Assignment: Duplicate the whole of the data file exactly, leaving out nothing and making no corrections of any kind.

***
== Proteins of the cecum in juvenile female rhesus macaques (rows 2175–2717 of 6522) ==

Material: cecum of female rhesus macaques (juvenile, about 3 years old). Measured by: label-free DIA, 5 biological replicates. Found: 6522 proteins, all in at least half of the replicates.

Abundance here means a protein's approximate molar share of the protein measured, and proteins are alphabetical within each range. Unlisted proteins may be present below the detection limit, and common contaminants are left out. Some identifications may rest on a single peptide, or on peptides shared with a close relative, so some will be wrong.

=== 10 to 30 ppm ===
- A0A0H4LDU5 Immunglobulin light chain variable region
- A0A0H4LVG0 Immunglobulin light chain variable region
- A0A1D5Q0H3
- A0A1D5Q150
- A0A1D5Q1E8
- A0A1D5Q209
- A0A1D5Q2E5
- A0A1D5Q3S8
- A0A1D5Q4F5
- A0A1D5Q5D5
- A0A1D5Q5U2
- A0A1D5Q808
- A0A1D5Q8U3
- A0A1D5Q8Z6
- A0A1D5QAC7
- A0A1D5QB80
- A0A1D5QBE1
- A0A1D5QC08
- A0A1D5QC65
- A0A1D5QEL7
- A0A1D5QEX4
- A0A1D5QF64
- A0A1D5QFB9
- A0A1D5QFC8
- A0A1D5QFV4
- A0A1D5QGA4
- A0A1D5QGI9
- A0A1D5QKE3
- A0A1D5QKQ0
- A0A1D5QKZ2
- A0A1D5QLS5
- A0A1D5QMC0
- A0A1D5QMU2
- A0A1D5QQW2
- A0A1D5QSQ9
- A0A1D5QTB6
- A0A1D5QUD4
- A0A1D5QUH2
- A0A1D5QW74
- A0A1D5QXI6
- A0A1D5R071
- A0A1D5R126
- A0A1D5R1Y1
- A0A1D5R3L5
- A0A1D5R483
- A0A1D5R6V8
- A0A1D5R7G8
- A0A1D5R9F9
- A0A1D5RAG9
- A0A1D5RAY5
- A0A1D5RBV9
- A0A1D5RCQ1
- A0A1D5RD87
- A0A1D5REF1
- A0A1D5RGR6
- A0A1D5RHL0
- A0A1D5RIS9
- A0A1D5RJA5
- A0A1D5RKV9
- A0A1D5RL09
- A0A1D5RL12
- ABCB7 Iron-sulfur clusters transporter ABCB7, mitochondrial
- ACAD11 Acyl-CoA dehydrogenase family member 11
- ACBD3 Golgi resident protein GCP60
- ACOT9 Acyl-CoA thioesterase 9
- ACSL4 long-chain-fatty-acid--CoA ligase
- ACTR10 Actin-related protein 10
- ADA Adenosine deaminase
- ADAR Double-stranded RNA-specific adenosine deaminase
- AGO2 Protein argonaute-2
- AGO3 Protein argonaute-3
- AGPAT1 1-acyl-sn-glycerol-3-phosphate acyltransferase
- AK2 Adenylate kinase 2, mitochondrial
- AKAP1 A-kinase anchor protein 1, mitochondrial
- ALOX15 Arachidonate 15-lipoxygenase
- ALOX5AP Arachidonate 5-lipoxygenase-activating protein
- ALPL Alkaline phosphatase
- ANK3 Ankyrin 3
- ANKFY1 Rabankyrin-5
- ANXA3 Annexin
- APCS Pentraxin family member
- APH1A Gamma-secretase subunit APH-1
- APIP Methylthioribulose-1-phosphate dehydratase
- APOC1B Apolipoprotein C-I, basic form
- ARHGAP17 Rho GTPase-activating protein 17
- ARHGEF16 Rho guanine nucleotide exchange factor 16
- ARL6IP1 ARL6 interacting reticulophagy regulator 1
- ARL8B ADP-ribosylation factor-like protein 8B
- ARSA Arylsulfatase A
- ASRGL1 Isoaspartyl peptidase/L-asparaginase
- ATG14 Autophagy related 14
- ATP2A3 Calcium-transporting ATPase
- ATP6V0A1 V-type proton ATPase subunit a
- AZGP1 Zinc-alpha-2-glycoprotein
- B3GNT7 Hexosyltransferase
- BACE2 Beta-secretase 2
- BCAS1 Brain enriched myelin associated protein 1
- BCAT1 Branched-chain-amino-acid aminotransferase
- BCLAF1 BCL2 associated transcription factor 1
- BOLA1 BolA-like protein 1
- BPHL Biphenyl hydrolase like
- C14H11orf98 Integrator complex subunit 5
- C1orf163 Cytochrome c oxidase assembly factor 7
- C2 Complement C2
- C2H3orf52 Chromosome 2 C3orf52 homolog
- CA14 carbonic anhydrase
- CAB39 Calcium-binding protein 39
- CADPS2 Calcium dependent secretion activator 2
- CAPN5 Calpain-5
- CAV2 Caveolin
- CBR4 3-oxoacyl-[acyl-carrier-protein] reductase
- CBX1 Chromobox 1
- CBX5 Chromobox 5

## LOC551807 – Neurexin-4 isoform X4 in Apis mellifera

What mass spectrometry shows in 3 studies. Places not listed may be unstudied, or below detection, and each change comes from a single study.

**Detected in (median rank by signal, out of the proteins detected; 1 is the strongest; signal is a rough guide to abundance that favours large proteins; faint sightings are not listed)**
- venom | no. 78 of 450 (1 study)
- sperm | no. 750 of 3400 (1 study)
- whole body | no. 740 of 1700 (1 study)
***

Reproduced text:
== Proteins of the cecum in juvenile female rhesus macaques (rows 2175–2717 of 6522) ==

Material: cecum of female rhesus macaques (juvenile, about 3 years old). Measured by: label-free DIA, 5 biological replicates. Found: 6522 proteins, all in at least half of the replicates.

Abundance here means a protein's approximate molar share of the protein measured, and proteins are alphabetical within each range. Unlisted proteins may be present below the detection limit, and common contaminants are left out. Some identifications may rest on a single peptide, or on peptides shared with a close relative, so some will be wrong.

=== 10 to 30 ppm ===
- A0A0H4LDU5 Immunglobulin light chain variable region
- A0A0H4LVG0 Immunglobulin light chain variable region
- A0A1D5Q0H3
- A0A1D5Q150
- A0A1D5Q1E8
- A0A1D5Q209
- A0A1D5Q2E5
- A0A1D5Q3S8
- A0A1D5Q4F5
- A0A1D5Q5D5
- A0A1D5Q5U2
- A0A1D5Q808
- A0A1D5Q8U3
- A0A1D5Q8Z6
- A0A1D5QAC7
- A0A1D5QB80
- A0A1D5QBE1
- A0A1D5QC08
- A0A1D5QC65
- A0A1D5QEL7
- A0A1D5QEX4
- A0A1D5QF64
- A0A1D5QFB9
- A0A1D5QFC8
- A0A1D5QFV4
- A0A1D5QGA4
- A0A1D5QGI9
- A0A1D5QKE3
- A0A1D5QKQ0
- A0A1D5QKZ2
- A0A1D5QLS5
- A0A1D5QMC0
- A0A1D5QMU2
- A0A1D5QQW2
- A0A1D5QSQ9
- A0A1D5QTB6
- A0A1D5QUD4
- A0A1D5QUH2
- A0A1D5QW74
- A0A1D5QXI6
- A0A1D5R071
- A0A1D5R126
- A0A1D5R1Y1
- A0A1D5R3L5
- A0A1D5R483
- A0A1D5R6V8
- A0A1D5R7G8
- A0A1D5R9F9
- A0A1D5RAG9
- A0A1D5RAY5
- A0A1D5RBV9
- A0A1D5RCQ1
- A0A1D5RD87
- A0A1D5REF1
- A0A1D5RGR6
- A0A1D5RHL0
- A0A1D5RIS9
- A0A1D5RJA5
- A0A1D5RKV9
- A0A1D5RL09
- A0A1D5RL12
- ABCB7 Iron-sulfur clusters transporter ABCB7, mitochondrial
- ACAD11 Acyl-CoA dehydrogenase family member 11
- ACBD3 Golgi resident protein GCP60
- ACOT9 Acyl-CoA thioesterase 9
- ACSL4 long-chain-fatty-acid--CoA ligase
- ACTR10 Actin-related protein 10
- ADA Adenosine deaminase
- ADAR Double-stranded RNA-specific adenosine deaminase
- AGO2 Protein argonaute-2
- AGO3 Protein argonaute-3
- AGPAT1 1-acyl-sn-glycerol-3-phosphate acyltransferase
- AK2 Adenylate kinase 2, mitochondrial
- AKAP1 A-kinase anchor protein 1, mitochondrial
- ALOX15 Arachidonate 15-lipoxygenase
- ALOX5AP Arachidonate 5-lipoxygenase-activating protein
- ALPL Alkaline phosphatase
- ANK3 Ankyrin 3
- ANKFY1 Rabankyrin-5
- ANXA3 Annexin
- APCS Pentraxin family member
- APH1A Gamma-secretase subunit APH-1
- APIP Methylthioribulose-1-phosphate dehydratase
- APOC1B Apolipoprotein C-I, basic form
- ARHGAP17 Rho GTPase-activating protein 17
- ARHGEF16 Rho guanine nucleotide exchange factor 16
- ARL6IP1 ARL6 interacting reticulophagy regulator 1
- ARL8B ADP-ribosylation factor-like protein 8B
- ARSA Arylsulfatase A
- ASRGL1 Isoaspartyl peptidase/L-asparaginase
- ATG14 Autophagy related 14
- ATP2A3 Calcium-transporting ATPase
- ATP6V0A1 V-type proton ATPase subunit a
- AZGP1 Zinc-alpha-2-glycoprotein
- B3GNT7 Hexosyltransferase
- BACE2 Beta-secretase 2
- BCAS1 Brain enriched myelin associated protein 1
- BCAT1 Branched-chain-amino-acid aminotransferase
- BCLAF1 BCL2 associated transcription factor 1
- BOLA1 BolA-like protein 1
- BPHL Biphenyl hydrolase like
- C14H11orf98 Integrator complex subunit 5
- C1orf163 Cytochrome c oxidase assembly factor 7
- C2 Complement C2
- C2H3orf52 Chromosome 2 C3orf52 homolog
- CA14 carbonic anhydrase
- CAB39 Calcium-binding protein 39
- CADPS2 Calcium dependent secretion activator 2
- CAPN5 Calpain-5
- CAV2 Caveolin
- CBR4 3-oxoacyl-[acyl-carrier-protein] reductase
- CBX1 Chromobox 1
- CBX5 Chromobox 5

## LOC551807 – Neurexin-4 isoform X4 in Apis mellifera

What mass spectrometry shows in 3 studies. Places not listed may be unstudied, or below detection, and each change comes from a single study.

**Detected in (median rank by signal, out of the proteins detected; 1 is the strongest; signal is a rough guide to abundance that favours large proteins; faint sightings are not listed)**
- venom | no. 78 of 450 (1 study)
- sperm | no. 750 of 3400 (1 study)
- whole body | no. 740 of 1700 (1 study)